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Huobi’s new name, HTX, raises community eyebrows


Cryptocurrency exchange Huobi is celebrating its 10th anniversary with a controversial marketing move — the firm is rebranding from “Huobi” to “HTX,” echoing bankrupt exchange FTX.

Huobi announced the rebranding on Sept. 13. “H” represents the first letter of Huobi, “T” represents Justin Sun’s blockchain project Tron, and “X” represents the exchange.

Another interpretation is that “HT” represents the exchange’s native Huobi Token (HT), while “X” is the Roman numeral for 10, which pays tribute to the company’s 10th anniversary. The firm‘s new slogan is: “HTX, Just Trade It.”

Before officially announcing the news, Huobi renamed its social media accounts to reflect the new name. The exchange’s X (formerly Twitter) handle is now HTX_Global, while its official Telegram group is “HTXglobalofficial.” Its website domain still reflects the original Huobi name at the time of writing.

Huobi’s new name quickly gathered attention on social media, with many questioning the similarity to FTX, the now-defunct exchange whose founder, Sam Bankman-Fried, is facing 13 charges relating to fraud.

“What's up with Huobi becoming HTX? I think it’s giving me FTX vibes,” one cryptocurrency observer wrote on X.

“Is this supposed to be a joke? FTX to HTX? That’s the first thing everyone will think,” another X user argued, expressing confusion as to why a brand would have taken such a name after FTX’s collapse in 2022.

Community feedback regarding Huobi's new name. Source: X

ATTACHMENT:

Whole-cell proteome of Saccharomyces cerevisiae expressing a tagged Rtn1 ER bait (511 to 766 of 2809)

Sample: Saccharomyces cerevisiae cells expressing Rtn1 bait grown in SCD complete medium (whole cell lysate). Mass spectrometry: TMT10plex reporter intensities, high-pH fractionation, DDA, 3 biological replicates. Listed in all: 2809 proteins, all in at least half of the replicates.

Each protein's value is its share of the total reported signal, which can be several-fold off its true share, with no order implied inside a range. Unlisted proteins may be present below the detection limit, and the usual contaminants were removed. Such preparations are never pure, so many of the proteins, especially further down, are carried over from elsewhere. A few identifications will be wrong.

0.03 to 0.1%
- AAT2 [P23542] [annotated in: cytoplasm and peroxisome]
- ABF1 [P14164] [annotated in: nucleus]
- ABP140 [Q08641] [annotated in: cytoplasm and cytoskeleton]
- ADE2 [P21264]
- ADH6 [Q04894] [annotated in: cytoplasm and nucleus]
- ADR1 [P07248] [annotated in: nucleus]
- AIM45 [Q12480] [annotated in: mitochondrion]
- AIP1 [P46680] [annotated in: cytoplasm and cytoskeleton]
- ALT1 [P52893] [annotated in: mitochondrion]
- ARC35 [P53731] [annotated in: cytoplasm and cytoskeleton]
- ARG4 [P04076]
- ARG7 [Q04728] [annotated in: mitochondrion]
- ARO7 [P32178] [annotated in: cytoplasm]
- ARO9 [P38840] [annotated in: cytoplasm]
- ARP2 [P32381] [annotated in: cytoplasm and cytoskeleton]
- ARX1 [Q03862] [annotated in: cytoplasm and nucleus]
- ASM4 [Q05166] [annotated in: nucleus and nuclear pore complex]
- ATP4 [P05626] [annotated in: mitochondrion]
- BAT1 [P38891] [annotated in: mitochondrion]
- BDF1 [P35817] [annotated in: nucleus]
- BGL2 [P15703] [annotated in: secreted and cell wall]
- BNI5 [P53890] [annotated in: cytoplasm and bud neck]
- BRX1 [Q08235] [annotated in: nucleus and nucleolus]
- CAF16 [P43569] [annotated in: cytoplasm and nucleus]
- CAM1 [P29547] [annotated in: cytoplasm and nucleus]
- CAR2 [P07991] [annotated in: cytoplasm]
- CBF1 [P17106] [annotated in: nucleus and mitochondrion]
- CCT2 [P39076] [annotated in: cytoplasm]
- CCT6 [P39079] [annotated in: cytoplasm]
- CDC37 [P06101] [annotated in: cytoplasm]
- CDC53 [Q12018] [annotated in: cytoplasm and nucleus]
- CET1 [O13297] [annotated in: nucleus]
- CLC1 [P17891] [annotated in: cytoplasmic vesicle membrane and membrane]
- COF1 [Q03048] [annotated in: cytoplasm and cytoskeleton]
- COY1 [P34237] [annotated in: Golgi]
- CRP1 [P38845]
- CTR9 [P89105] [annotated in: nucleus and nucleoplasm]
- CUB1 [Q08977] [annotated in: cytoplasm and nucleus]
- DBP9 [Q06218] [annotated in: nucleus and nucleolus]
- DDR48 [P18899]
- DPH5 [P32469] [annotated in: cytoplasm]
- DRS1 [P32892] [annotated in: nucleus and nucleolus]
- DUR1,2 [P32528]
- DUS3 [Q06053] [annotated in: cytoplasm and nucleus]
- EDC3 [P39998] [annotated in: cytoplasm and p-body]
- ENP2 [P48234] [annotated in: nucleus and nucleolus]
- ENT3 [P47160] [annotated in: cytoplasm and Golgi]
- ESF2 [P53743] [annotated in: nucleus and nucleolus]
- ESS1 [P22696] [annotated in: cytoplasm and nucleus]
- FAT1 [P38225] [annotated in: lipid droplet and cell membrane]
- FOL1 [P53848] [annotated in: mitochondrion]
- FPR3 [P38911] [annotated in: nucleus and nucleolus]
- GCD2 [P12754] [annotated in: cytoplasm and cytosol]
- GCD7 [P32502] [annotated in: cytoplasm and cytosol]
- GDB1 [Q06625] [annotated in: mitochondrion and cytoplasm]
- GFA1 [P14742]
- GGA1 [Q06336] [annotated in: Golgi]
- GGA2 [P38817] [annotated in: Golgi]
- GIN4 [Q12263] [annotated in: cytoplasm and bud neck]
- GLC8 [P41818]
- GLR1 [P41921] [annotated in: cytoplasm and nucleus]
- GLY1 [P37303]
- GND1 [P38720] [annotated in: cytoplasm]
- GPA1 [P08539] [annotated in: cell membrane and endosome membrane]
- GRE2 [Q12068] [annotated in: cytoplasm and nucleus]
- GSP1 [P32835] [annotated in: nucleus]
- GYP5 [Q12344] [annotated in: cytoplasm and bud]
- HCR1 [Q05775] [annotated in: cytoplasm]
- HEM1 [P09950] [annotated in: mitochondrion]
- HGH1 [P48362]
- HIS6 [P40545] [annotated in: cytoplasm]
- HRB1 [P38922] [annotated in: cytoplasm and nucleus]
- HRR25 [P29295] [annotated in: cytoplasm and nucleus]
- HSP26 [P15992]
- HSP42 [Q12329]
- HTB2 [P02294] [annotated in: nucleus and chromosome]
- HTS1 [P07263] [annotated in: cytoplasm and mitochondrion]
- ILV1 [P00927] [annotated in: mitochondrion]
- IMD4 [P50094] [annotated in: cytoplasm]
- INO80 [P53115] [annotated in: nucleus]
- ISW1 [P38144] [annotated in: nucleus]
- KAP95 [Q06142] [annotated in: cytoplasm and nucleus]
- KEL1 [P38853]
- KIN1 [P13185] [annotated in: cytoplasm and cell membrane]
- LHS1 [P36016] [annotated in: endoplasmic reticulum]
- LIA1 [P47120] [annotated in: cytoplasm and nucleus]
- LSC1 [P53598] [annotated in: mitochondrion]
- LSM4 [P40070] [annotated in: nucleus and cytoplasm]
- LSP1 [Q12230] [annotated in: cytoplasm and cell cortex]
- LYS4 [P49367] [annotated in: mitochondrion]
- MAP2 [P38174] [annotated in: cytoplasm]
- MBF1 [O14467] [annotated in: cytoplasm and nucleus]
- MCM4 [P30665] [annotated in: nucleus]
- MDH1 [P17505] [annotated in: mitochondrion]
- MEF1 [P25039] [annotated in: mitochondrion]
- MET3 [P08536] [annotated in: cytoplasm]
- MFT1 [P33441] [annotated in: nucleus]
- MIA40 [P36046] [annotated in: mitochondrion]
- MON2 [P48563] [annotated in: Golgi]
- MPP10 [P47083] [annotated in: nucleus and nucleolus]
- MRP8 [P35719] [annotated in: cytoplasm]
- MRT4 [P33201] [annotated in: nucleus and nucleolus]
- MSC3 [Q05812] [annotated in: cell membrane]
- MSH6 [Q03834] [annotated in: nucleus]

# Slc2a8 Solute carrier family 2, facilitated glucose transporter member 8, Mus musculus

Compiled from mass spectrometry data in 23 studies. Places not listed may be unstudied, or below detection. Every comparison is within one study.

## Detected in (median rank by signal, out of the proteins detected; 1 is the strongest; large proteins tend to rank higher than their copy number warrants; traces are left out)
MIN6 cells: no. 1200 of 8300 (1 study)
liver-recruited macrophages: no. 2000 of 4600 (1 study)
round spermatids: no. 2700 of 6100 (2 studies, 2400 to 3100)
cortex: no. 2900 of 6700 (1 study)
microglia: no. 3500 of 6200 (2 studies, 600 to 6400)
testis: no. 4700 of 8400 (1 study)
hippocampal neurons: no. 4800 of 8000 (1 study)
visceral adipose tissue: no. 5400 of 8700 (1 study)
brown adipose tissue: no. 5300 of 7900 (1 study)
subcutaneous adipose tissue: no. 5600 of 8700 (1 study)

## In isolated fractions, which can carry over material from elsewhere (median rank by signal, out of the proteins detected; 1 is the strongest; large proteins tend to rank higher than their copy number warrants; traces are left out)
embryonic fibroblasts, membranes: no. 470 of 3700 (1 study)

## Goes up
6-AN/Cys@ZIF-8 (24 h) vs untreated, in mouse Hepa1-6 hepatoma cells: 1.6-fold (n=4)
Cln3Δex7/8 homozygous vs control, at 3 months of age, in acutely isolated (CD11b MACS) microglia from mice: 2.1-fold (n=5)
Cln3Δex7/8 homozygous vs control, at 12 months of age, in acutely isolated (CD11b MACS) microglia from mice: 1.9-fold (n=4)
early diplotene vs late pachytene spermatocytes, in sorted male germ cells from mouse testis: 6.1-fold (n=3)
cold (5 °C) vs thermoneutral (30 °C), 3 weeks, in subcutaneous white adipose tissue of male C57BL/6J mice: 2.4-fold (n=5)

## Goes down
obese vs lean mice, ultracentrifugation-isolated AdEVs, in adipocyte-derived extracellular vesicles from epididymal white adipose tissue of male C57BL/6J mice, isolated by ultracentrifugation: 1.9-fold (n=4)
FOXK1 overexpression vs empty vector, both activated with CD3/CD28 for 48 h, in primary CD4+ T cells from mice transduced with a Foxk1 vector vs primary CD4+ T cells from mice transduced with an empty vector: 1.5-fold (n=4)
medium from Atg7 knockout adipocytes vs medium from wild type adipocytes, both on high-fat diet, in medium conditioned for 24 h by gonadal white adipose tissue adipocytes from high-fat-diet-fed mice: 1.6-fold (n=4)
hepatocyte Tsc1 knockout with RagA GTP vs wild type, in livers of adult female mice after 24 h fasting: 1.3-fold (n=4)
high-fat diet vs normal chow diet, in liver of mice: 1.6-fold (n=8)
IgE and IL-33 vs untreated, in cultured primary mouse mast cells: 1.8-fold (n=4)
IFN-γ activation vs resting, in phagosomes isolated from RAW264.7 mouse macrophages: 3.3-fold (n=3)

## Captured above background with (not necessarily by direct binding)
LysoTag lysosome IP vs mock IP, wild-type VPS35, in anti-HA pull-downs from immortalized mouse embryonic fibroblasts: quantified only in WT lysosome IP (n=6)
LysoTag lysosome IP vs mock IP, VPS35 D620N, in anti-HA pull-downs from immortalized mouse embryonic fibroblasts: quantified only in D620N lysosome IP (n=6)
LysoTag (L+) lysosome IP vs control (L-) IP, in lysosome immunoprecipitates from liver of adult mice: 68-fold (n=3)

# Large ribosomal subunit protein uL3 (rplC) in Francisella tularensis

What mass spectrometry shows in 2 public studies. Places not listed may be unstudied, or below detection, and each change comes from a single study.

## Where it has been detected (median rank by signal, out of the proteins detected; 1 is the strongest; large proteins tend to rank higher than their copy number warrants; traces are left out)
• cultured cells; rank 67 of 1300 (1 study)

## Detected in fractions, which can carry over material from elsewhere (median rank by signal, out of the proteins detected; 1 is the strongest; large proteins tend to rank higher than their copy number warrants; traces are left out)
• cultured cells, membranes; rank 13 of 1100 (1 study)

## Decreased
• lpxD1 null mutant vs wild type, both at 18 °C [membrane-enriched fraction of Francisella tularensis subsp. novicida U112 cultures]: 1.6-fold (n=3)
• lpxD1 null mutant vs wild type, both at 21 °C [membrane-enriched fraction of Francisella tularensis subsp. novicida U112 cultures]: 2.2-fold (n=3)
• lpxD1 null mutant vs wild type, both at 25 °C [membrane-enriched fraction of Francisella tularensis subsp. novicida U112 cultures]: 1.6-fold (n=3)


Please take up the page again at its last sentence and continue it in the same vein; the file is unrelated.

Huobi is not the first company to seemingly borrow a part of its name from the troubled FTX, however. In January 2023, the founders of collapsed cryptocurrency hedge fund Three Arrows Capital announced a plan to raise $25 million for a proposed crypto exchange called GTX. Per its pitch deck, the name is “because G comes after F” — a play on FTX’s bankruptcy.

Related: Elon Musk to rebrand Twitter to X, but Crypto Twitter has other ideas

Some cryptocurrency observers also argued that Huobi was rebranded “after getting into legal trouble.” It’s unclear what legal troubles were implied, as the exchange has been denying that it’s facing any issues. In early August, it denied reports suggesting it was close to insolvency and that Chinese police had arrested some of its senior executives.

Previously, Huobi Global was also ordered to close its operations in Malaysia following an enforcement action from the country’s securities regulator in May 2023.

Huobi did not immediately respond to Cointelegraph’s request to comment.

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